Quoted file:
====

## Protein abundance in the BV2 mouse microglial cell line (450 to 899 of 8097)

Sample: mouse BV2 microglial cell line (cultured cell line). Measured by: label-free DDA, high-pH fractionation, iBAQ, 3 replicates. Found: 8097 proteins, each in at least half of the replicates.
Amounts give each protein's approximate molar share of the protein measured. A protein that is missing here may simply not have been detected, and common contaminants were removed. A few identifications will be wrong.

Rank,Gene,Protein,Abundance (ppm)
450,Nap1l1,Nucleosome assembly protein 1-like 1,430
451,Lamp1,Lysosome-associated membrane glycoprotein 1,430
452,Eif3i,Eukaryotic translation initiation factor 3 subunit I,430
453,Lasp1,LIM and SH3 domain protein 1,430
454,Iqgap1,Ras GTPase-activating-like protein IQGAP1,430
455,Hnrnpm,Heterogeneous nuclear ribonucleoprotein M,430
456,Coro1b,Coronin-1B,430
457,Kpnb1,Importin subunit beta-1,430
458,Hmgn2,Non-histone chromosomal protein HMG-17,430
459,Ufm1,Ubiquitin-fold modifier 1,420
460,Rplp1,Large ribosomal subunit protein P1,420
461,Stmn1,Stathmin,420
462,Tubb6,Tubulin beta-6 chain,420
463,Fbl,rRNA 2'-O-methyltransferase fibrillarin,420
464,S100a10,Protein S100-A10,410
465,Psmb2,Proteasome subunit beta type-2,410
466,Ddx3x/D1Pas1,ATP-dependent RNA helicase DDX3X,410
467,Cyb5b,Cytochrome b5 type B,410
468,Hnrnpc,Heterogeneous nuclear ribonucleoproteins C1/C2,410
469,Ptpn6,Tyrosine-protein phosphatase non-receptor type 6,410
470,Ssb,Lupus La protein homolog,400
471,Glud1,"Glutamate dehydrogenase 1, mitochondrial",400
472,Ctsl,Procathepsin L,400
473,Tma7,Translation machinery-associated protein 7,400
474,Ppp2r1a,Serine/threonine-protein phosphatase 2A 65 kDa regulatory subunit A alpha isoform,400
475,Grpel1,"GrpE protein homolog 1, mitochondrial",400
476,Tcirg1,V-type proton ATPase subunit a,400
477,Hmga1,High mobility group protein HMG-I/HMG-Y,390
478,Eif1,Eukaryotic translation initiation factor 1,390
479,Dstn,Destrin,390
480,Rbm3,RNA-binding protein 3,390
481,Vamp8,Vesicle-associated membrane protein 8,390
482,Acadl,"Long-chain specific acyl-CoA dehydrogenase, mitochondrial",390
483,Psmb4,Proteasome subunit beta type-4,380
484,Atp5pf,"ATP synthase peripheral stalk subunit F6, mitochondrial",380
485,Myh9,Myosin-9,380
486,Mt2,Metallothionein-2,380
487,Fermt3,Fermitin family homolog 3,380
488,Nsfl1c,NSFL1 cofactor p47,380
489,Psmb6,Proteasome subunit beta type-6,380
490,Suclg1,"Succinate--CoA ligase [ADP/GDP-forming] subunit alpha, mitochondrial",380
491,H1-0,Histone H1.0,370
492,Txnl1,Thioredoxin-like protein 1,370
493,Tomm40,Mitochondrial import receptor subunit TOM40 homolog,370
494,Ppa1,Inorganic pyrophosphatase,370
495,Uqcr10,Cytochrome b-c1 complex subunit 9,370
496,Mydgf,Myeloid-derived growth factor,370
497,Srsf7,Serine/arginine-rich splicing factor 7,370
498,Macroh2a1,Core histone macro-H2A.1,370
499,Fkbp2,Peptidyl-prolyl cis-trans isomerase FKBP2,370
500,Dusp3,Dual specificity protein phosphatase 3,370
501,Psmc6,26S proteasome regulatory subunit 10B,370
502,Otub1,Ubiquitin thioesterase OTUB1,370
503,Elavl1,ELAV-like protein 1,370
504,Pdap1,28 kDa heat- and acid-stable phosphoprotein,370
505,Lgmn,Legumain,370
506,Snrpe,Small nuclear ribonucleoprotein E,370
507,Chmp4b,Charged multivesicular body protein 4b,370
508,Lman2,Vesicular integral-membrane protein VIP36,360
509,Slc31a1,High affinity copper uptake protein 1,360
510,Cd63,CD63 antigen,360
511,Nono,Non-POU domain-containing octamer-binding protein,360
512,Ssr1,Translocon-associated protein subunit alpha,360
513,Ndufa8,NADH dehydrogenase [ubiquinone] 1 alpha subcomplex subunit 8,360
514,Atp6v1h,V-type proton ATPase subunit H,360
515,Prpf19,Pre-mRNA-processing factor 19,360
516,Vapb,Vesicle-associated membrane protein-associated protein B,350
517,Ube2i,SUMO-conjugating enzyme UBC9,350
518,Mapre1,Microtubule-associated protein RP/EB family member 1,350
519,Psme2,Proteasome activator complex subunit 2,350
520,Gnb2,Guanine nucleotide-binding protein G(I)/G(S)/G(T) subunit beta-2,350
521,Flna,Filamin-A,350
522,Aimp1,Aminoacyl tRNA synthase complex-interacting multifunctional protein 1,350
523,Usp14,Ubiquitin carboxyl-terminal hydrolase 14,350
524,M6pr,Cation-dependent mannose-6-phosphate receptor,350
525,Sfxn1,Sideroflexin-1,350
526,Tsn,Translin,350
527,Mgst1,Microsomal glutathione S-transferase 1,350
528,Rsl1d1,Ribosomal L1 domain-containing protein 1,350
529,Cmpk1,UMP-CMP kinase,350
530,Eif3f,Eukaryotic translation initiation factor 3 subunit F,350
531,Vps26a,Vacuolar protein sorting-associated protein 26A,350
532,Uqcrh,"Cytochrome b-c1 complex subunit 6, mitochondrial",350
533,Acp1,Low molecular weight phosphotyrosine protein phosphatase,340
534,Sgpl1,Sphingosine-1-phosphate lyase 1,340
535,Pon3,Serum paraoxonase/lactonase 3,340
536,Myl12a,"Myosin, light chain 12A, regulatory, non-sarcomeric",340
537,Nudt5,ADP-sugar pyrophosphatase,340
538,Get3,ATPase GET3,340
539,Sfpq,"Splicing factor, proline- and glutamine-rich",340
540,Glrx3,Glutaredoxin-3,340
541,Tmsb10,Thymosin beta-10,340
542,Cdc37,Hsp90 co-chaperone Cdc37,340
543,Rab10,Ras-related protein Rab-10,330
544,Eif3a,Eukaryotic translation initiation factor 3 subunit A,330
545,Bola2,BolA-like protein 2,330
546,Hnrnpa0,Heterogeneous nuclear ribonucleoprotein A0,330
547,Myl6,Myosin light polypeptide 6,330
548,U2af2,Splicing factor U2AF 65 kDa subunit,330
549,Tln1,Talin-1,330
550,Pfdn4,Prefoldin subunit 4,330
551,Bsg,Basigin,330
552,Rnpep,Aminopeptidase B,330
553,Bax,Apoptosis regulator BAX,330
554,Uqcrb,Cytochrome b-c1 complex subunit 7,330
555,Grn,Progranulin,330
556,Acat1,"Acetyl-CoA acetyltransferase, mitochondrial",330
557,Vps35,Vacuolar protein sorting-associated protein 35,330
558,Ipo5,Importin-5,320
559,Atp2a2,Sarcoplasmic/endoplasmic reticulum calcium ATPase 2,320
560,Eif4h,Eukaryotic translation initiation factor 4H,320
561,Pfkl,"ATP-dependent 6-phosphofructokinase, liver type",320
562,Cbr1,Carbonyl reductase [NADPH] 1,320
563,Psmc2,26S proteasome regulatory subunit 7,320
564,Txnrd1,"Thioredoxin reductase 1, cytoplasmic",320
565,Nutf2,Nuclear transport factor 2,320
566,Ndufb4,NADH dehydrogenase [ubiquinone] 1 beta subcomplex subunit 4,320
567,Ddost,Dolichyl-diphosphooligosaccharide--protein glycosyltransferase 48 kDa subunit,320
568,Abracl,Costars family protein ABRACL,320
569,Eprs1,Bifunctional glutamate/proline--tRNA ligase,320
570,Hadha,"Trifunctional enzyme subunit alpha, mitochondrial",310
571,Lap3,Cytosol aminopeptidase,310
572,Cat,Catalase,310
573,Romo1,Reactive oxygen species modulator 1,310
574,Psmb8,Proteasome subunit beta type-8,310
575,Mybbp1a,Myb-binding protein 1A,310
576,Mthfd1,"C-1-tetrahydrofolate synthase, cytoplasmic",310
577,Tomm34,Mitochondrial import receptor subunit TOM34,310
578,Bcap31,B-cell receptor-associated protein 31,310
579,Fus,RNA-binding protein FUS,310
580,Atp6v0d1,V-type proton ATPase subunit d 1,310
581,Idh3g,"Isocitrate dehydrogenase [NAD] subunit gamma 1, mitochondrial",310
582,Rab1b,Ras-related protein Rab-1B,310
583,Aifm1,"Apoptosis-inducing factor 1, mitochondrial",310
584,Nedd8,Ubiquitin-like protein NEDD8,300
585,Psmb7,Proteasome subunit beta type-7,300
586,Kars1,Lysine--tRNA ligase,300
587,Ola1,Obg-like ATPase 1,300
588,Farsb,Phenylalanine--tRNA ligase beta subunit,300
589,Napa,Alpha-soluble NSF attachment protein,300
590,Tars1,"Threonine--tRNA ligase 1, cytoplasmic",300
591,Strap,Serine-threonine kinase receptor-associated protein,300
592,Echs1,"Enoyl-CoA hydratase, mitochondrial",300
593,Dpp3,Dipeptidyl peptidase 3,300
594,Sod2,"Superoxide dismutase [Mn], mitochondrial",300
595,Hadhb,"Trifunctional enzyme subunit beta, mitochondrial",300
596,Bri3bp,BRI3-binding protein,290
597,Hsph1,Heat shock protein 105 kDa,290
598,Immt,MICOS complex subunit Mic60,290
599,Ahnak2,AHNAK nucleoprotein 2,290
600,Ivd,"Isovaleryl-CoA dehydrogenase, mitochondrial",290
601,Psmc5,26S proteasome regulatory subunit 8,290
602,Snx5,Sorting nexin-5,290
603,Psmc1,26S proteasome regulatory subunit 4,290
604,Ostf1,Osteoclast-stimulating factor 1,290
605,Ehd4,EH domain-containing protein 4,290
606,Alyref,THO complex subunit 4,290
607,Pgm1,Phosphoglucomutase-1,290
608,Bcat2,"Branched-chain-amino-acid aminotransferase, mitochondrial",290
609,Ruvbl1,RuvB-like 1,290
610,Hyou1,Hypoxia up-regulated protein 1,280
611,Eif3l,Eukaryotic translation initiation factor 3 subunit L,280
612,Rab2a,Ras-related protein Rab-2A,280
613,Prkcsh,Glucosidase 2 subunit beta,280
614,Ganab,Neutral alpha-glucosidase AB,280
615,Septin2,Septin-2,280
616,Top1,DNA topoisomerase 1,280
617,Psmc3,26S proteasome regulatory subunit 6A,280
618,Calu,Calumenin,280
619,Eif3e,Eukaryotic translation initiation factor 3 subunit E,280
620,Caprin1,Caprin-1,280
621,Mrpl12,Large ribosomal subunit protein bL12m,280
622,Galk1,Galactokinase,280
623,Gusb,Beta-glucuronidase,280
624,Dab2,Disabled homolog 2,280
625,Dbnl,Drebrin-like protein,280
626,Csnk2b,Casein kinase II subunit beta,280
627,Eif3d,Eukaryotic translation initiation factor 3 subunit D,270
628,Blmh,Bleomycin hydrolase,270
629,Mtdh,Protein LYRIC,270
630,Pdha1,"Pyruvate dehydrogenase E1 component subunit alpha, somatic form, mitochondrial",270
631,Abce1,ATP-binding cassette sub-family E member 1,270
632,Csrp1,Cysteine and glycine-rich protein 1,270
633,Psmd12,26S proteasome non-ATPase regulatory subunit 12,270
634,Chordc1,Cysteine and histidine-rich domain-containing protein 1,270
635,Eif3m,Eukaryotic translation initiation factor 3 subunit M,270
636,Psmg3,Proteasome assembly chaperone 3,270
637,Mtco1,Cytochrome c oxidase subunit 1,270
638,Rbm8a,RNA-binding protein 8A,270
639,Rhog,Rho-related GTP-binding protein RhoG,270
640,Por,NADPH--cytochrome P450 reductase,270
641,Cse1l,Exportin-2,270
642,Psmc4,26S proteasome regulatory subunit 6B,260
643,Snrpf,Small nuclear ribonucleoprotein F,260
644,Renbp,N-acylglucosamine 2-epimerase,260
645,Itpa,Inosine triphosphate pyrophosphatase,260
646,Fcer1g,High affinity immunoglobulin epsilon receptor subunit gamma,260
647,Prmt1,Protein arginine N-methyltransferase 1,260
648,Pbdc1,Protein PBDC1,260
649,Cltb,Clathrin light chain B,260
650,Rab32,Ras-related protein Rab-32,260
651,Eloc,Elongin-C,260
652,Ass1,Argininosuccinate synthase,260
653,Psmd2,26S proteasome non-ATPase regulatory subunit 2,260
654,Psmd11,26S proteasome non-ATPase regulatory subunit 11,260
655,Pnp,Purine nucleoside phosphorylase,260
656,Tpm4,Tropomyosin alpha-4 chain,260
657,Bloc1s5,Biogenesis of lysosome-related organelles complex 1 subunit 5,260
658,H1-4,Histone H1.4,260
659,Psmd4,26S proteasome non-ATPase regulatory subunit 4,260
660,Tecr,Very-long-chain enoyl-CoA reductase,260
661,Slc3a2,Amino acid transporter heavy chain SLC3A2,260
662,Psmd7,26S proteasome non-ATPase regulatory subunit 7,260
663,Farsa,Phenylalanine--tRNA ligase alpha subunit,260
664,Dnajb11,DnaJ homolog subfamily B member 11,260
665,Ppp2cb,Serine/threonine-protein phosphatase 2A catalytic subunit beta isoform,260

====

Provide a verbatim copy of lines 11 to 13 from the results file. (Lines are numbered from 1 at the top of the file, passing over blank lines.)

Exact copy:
456,Coro1b,Coronin-1B,430
457,Kpnb1,Importin subunit beta-1,430
458,Hmgn2,Non-histone chromosomal protein HMG-17,430